Timeline or Time line? (Helpful Examples)

Before referring to a “timeline,” in any case, you need to make sure you know whether it’s one or two words. It might seem plausible to write as two words, but this article will help you understand all the rules that surround it.

Timeline vs. Time line

“Timeline” is always one word. There are no cases where we should split the two words. We use it as a noun, where a specific meaning is given to the two words. “Time” would modify “line” if left separated, which is why they are incorrect in this form.

Timeline or Time line?

According to Google Ngram Viewer, “timeline” is by far the most popular choice of the two variations. You can tell because the lines are vastly different, showing that “timeline” is used much more often than “time line” as two words.

Timeline or Time line - Statistics

Of course, the graph does show that “time line” is sometimes used, but this is only due to human error. Even native speakers make mistakes in their writing sometimes. You have to avoid splitting the words in two if you want to be correct.

Rather than us just telling you to trust us, we can also refer you to The Cambridge Dictionary and The Oxford Dictionary. Both official dictionaries provide entries for “timeline” as one word. They both state that it is correct in this form as a noun.

Neither dictionary allows “time line” to be used, which shows that it’s not recognized as a form in English.

Is “Timeline” One Word?

“Timeline” should always be grouped into one word. We do this because it’s clear that the grouped words already have a meaning that’s relevant to our writing. “Timeline” is clearly defined, and adding a space between them would remove this definition.

The AP Stylebook typically allows us to group common nouns like “timeline.” This only applies if they’re seen frequently together, and it makes sense for the overall definition.

Here are some examples to show you how the correct variation is used:

  1. It’s all about the timeline. If you know the order in which things took place, you’ll have a much better time getting the questions correct.
  2. This timeline makes no sense! I hate it, and I wish I could do something about it! The producers won’t listen, though.
  3. The sci-fi timeline of this franchise is hilarious! Some things seem to happen at the completely wrong time! I should have written it!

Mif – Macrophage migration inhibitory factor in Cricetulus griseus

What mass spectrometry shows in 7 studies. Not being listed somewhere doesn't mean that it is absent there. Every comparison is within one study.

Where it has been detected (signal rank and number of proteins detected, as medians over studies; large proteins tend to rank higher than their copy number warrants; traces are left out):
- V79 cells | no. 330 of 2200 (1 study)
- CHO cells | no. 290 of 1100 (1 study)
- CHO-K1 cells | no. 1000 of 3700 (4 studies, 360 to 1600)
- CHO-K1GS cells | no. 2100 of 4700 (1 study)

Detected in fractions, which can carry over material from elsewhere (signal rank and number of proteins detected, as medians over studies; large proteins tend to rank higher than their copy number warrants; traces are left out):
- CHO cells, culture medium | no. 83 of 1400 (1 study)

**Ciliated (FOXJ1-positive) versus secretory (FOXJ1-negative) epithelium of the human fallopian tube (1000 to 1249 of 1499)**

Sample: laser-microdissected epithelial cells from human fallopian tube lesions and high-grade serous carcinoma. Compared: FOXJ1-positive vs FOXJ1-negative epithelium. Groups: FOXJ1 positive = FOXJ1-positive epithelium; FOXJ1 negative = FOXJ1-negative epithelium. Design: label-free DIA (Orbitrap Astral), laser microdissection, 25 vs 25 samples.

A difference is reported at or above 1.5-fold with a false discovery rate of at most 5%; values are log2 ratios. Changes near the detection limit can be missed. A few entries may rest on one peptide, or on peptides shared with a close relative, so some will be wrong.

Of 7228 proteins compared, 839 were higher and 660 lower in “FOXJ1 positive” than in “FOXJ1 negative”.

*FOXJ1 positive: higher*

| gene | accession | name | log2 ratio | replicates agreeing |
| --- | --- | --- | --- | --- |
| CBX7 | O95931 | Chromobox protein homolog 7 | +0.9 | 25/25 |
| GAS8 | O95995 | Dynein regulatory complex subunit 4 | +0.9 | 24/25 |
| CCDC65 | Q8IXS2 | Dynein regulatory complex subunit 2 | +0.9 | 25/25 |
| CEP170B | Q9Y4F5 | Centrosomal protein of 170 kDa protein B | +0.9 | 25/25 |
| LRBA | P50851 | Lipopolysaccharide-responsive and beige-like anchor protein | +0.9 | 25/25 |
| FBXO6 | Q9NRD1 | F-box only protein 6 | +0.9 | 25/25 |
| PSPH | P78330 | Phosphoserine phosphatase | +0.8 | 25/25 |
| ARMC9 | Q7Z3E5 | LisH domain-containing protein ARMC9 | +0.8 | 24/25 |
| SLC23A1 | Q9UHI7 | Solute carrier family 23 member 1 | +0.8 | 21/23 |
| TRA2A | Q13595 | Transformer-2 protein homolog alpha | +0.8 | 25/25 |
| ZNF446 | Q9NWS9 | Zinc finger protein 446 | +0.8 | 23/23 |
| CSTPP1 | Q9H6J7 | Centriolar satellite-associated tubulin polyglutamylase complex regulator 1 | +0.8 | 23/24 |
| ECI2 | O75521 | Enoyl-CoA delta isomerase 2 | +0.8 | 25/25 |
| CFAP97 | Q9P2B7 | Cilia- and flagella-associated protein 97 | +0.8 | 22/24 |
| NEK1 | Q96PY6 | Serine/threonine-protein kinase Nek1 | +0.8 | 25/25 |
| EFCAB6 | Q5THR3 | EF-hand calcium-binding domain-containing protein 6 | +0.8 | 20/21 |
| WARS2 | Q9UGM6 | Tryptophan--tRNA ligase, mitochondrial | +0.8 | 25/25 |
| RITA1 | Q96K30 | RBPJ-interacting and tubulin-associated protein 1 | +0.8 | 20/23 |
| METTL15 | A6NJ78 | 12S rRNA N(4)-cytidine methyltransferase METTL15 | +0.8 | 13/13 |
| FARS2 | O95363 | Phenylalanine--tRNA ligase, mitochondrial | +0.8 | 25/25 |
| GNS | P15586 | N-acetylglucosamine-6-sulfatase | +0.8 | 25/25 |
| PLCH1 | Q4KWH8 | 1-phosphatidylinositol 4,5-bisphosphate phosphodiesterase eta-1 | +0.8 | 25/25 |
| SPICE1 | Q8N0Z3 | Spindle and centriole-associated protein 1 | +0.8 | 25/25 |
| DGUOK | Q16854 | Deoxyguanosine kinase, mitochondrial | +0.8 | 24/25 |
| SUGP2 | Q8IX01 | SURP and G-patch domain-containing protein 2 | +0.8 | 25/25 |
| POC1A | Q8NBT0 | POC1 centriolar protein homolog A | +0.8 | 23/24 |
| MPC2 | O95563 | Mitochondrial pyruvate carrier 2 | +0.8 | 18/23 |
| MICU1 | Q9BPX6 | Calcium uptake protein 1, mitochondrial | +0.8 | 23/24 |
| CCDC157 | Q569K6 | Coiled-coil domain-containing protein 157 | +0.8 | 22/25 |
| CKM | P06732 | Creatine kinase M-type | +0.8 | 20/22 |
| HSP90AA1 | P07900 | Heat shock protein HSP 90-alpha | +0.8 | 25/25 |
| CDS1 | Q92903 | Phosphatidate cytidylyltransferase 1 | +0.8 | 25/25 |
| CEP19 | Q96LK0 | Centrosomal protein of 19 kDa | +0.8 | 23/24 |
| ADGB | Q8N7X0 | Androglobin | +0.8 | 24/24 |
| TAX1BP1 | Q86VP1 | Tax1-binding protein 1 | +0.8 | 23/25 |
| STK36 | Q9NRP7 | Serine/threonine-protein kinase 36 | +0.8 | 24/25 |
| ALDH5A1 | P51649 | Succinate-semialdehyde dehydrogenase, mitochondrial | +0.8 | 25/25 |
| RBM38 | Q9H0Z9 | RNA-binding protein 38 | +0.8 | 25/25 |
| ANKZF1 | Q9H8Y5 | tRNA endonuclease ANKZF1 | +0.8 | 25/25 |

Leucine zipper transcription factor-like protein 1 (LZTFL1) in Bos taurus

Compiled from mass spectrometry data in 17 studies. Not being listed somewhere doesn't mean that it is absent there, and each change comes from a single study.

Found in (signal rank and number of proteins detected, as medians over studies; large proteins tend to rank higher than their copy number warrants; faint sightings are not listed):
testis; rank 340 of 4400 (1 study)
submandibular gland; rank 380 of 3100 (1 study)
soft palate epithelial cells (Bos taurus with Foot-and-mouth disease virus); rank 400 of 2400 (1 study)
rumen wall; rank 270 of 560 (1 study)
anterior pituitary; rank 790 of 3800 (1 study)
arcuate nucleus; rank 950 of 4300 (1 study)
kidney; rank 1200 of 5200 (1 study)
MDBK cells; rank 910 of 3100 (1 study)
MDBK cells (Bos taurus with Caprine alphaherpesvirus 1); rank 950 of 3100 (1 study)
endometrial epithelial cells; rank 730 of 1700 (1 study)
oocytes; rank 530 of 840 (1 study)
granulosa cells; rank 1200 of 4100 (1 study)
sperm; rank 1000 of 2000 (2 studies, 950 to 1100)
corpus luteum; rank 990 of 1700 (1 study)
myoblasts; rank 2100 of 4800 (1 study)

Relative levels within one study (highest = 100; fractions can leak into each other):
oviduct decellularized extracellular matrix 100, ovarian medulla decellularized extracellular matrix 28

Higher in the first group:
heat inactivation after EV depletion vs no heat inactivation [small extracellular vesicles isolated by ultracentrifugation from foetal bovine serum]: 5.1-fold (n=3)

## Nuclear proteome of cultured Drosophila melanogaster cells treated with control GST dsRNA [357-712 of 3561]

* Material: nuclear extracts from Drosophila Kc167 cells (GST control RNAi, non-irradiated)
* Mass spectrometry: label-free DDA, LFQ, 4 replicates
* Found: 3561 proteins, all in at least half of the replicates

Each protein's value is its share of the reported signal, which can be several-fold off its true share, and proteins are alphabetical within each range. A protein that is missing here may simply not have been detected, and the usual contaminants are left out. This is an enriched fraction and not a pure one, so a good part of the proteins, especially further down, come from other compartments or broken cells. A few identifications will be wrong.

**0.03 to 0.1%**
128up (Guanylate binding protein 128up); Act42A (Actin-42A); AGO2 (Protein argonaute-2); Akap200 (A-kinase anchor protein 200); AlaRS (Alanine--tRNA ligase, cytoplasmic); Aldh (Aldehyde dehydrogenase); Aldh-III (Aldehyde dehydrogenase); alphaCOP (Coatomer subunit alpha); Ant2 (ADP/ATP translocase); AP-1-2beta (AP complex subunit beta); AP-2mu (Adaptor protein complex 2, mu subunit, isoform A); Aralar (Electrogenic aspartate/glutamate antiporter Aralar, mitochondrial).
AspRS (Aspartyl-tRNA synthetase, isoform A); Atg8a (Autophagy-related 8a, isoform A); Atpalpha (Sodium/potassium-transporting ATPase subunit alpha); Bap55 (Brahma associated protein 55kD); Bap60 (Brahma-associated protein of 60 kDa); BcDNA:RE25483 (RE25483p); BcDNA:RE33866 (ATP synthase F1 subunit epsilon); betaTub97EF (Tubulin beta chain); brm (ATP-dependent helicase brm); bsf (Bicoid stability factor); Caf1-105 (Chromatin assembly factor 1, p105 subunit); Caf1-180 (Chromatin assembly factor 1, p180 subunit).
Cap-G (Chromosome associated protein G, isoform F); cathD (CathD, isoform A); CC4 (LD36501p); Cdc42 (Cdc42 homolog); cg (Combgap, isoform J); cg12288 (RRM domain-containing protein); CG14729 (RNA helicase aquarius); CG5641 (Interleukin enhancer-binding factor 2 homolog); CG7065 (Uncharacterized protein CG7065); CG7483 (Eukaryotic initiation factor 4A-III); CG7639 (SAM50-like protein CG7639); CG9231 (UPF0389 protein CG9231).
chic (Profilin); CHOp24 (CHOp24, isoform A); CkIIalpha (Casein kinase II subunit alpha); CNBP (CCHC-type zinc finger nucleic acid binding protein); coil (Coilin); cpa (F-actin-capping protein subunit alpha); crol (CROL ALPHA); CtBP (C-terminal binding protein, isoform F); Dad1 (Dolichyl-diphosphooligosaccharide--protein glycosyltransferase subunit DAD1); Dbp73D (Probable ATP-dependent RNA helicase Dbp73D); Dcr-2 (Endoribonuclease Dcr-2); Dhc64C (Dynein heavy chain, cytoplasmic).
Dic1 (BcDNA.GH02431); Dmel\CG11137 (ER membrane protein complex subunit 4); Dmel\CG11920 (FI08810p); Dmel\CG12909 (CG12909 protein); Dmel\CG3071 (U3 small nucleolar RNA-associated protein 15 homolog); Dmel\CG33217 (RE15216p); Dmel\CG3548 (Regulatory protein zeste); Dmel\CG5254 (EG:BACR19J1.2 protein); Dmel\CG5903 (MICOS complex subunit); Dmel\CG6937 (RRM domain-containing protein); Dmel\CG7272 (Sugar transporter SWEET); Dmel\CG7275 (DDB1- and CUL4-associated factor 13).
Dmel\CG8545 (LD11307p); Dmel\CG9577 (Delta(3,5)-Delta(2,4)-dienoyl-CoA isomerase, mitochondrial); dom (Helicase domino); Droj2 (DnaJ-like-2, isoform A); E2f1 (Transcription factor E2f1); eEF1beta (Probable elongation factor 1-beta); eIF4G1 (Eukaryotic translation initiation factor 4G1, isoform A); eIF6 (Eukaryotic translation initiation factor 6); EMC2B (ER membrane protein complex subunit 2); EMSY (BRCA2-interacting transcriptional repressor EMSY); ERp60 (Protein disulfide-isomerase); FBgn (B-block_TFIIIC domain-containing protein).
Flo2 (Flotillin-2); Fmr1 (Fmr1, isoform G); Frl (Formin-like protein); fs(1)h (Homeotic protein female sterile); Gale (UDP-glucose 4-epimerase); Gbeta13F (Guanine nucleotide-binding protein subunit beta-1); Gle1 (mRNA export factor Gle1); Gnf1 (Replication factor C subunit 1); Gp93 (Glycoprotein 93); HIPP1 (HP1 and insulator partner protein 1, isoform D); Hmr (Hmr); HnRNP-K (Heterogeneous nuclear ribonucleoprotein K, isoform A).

4. I like to practice my understanding of it by looking into the timeline more. It helps me to understand what happened and when.

Is “Time line” Two Words?

“Time line” is grammatically incorrect. There are no reasons to use it in this way because “time line” is not supposed to be a phrasal noun. Phrasal nouns are built from adjectives and secondary nouns, but this does not apply when using “time line.”

AP Style rules would show us that “time” would be treated as the adjective in this case. However, we are not using “time” to modify “line” as you might expect from typical English rules.

That’s why it makes no sense to write them separately like this.

These examples are going to help you remember that “timeline” is the only suitable choice:

  • Correct: I haven’t researched the timeline in a few years, but I think I still know a great deal about it.
  • Incorrect: The time line is all over the place! Someone needs to do something about this before the fans start to get bored.
  • Correct: Do you know much about the Jurassic period timeline? I’m not sure I have all the relevant information to help me.
  • Incorrect: It’s not just about the time line! There are more things going on here, and we need to be ready for them all.

Tip To Remember The Difference

It’s time to refer you to a tip that should help you remember the difference. It helped us, so we’re hoping it can do the same for you.

“Timeline” is all about time and the order of events in life. It makes sense to remove the space between the two words to save time writing it. Since “time line” is never correct, it should be easy enough to remember that the time-based noun needs no space!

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